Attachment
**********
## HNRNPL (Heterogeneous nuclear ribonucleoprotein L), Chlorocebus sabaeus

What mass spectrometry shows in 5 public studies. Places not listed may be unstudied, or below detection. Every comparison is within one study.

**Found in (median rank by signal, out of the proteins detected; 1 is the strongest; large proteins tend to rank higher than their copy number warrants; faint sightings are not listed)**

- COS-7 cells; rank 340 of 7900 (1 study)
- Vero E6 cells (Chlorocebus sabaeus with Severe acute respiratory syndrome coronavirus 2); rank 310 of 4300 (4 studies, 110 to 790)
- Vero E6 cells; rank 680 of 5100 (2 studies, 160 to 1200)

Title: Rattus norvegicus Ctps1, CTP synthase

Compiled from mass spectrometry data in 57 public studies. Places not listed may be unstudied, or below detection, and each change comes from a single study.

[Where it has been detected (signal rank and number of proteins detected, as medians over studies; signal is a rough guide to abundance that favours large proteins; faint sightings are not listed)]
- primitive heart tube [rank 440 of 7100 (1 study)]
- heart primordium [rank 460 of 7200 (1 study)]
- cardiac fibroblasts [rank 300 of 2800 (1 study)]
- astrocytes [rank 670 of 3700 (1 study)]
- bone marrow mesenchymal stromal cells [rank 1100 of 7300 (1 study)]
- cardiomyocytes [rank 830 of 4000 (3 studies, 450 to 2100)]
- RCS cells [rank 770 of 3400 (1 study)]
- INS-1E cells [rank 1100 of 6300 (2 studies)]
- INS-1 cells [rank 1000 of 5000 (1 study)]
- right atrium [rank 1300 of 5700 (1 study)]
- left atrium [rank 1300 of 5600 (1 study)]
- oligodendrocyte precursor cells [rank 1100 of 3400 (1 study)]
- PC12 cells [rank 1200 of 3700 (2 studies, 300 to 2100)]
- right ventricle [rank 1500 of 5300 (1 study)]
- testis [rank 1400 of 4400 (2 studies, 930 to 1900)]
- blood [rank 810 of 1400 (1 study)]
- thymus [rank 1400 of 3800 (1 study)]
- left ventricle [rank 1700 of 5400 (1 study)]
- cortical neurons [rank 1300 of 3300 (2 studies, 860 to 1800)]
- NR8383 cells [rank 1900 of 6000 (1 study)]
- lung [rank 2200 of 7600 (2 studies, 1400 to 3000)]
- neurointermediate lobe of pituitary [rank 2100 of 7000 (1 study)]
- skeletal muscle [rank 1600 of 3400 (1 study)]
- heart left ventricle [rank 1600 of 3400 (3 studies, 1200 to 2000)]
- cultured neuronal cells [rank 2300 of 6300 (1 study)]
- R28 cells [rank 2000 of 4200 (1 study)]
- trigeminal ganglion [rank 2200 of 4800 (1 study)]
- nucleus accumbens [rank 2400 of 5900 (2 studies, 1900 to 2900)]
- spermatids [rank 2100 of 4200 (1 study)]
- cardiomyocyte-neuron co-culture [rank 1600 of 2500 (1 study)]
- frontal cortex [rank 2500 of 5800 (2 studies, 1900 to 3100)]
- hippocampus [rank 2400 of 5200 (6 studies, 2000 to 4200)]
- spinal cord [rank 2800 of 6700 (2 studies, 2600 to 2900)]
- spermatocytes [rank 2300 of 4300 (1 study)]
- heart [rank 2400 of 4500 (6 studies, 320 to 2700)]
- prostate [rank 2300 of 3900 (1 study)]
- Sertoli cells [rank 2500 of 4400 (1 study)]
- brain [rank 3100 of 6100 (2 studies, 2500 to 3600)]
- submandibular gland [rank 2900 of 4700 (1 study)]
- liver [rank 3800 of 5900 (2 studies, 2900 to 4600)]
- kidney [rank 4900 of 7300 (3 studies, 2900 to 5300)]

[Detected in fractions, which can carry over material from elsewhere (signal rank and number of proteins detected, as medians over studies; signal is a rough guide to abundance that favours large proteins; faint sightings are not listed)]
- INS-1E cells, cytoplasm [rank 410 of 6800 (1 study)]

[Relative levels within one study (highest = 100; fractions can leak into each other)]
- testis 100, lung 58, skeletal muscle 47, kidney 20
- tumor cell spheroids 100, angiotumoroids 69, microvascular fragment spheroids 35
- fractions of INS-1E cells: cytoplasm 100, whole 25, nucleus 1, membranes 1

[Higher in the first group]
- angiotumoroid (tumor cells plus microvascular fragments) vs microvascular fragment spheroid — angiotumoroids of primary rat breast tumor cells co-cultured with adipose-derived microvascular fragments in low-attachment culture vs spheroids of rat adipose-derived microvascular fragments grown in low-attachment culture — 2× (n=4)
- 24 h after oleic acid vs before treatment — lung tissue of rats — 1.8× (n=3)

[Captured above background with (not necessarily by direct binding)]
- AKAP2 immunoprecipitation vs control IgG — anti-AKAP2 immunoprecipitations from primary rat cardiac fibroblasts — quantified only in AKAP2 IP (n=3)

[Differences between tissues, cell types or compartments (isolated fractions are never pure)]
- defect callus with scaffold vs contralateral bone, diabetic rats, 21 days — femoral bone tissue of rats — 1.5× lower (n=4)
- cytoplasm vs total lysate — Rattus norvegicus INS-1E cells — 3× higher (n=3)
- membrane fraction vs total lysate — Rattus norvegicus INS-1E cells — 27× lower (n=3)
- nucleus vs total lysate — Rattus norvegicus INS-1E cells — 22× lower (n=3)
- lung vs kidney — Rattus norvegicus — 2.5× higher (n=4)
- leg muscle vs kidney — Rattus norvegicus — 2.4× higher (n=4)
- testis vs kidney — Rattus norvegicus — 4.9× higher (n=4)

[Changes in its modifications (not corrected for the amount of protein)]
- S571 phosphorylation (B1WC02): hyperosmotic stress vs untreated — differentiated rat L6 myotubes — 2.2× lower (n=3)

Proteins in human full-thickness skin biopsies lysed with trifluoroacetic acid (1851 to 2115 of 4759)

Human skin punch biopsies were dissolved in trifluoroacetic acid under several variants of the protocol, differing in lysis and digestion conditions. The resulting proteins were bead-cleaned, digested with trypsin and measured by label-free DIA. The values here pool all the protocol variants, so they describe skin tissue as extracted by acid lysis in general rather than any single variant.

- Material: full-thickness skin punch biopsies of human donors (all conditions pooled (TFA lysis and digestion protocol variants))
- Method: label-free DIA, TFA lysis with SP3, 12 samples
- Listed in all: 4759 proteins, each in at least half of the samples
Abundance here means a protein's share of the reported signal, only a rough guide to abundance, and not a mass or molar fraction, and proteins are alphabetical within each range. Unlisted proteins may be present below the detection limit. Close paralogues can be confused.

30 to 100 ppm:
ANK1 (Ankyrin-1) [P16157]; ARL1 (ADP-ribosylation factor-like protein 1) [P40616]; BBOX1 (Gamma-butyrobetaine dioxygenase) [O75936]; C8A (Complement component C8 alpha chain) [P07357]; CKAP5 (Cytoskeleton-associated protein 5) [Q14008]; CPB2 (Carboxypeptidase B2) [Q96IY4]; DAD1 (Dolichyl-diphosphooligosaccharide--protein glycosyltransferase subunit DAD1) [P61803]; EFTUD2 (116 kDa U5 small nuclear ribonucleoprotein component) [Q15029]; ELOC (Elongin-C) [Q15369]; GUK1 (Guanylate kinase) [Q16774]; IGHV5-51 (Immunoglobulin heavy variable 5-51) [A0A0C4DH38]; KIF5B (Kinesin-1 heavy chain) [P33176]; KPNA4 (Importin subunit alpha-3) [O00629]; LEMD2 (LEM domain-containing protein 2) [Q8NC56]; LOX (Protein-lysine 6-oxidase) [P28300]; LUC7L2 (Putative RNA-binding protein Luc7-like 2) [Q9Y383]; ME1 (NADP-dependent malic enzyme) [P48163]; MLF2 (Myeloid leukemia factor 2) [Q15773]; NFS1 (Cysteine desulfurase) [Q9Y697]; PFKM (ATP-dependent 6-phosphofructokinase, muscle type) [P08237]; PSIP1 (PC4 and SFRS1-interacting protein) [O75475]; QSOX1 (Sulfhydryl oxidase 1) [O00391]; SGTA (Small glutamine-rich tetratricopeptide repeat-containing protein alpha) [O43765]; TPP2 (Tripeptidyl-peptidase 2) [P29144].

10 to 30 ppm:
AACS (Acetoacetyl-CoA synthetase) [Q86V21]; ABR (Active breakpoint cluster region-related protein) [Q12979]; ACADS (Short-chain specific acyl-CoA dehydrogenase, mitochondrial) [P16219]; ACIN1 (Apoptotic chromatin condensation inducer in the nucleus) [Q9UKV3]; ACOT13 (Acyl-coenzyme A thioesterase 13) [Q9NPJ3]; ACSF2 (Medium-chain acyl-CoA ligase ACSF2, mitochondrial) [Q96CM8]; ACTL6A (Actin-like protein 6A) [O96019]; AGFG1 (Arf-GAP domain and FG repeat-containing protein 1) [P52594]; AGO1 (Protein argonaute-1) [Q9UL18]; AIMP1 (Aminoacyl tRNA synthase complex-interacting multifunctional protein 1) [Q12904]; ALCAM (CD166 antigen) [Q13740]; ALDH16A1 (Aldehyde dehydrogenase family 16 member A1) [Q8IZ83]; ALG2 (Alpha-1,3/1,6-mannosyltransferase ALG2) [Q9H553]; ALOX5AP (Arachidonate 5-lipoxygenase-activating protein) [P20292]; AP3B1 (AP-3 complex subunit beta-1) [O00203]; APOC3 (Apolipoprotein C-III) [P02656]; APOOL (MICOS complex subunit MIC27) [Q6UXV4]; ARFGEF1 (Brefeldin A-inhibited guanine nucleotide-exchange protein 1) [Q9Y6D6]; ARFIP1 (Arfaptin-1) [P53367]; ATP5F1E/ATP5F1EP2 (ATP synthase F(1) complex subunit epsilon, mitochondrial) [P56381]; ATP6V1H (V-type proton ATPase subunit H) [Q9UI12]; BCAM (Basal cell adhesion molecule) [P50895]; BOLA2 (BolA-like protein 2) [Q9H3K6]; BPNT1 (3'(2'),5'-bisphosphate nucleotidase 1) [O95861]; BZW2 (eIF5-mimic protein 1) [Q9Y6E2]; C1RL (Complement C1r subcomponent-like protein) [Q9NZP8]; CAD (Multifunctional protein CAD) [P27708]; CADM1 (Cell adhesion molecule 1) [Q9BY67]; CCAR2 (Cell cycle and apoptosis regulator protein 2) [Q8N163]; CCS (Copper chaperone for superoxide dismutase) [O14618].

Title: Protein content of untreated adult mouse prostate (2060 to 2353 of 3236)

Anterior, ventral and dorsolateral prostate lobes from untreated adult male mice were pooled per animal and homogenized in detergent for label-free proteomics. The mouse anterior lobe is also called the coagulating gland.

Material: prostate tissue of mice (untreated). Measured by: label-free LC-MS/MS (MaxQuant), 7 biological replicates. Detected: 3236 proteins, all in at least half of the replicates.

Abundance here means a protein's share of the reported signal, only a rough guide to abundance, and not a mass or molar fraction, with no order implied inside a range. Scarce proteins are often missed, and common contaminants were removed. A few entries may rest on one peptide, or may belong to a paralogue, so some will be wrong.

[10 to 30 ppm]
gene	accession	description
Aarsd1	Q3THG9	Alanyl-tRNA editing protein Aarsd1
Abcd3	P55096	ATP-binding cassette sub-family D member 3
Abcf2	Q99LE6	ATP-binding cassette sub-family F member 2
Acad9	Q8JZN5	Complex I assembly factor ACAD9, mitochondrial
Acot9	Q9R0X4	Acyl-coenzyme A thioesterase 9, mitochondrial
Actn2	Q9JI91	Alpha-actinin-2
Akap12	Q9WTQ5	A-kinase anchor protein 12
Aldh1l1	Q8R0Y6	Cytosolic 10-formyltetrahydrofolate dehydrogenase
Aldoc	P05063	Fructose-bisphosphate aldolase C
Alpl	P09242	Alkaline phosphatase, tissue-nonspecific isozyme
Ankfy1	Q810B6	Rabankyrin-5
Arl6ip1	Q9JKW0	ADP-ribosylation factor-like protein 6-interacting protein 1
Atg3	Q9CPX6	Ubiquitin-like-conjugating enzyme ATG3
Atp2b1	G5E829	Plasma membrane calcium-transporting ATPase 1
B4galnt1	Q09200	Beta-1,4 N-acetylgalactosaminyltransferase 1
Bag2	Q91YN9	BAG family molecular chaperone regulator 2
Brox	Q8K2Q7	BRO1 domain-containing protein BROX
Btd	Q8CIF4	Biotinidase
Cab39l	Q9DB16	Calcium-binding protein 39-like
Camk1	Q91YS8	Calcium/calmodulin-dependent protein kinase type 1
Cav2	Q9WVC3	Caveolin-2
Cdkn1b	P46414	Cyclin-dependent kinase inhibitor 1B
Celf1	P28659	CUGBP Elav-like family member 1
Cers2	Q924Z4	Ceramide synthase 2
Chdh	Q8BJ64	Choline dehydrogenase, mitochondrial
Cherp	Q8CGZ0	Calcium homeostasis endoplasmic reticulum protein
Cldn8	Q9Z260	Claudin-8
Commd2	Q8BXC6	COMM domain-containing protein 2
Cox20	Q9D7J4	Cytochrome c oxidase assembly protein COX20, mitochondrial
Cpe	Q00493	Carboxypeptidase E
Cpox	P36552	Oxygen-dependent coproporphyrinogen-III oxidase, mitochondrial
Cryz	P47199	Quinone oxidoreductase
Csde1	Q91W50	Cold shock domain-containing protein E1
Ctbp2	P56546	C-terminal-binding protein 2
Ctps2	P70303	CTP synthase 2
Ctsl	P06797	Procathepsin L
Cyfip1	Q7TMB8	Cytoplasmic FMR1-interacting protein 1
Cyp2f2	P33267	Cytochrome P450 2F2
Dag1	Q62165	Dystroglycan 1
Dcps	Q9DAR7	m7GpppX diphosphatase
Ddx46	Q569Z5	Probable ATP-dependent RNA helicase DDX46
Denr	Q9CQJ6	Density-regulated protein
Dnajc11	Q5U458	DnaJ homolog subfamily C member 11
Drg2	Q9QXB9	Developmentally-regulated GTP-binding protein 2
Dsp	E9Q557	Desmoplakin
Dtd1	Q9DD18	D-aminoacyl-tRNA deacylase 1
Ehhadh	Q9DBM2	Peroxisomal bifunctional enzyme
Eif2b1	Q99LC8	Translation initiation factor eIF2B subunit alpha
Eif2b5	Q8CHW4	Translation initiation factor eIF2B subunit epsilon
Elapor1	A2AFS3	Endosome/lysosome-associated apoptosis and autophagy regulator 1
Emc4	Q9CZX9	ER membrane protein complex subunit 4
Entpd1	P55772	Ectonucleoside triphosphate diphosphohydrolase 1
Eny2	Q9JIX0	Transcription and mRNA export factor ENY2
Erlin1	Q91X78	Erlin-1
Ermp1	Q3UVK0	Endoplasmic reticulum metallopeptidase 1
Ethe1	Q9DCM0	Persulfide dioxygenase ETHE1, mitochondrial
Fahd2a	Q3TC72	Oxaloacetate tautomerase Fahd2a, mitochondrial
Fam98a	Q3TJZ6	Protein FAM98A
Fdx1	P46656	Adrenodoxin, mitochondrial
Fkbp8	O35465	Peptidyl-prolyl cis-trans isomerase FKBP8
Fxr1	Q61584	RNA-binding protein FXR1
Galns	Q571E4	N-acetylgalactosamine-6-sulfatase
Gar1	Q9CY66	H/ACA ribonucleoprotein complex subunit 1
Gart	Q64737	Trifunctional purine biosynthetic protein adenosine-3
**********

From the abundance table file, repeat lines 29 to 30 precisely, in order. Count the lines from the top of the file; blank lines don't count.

- NR8383 cells [rank 1900 of 6000 (1 study)]
- lung [rank 2200 of 7600 (2 studies, 1400 to 3000)]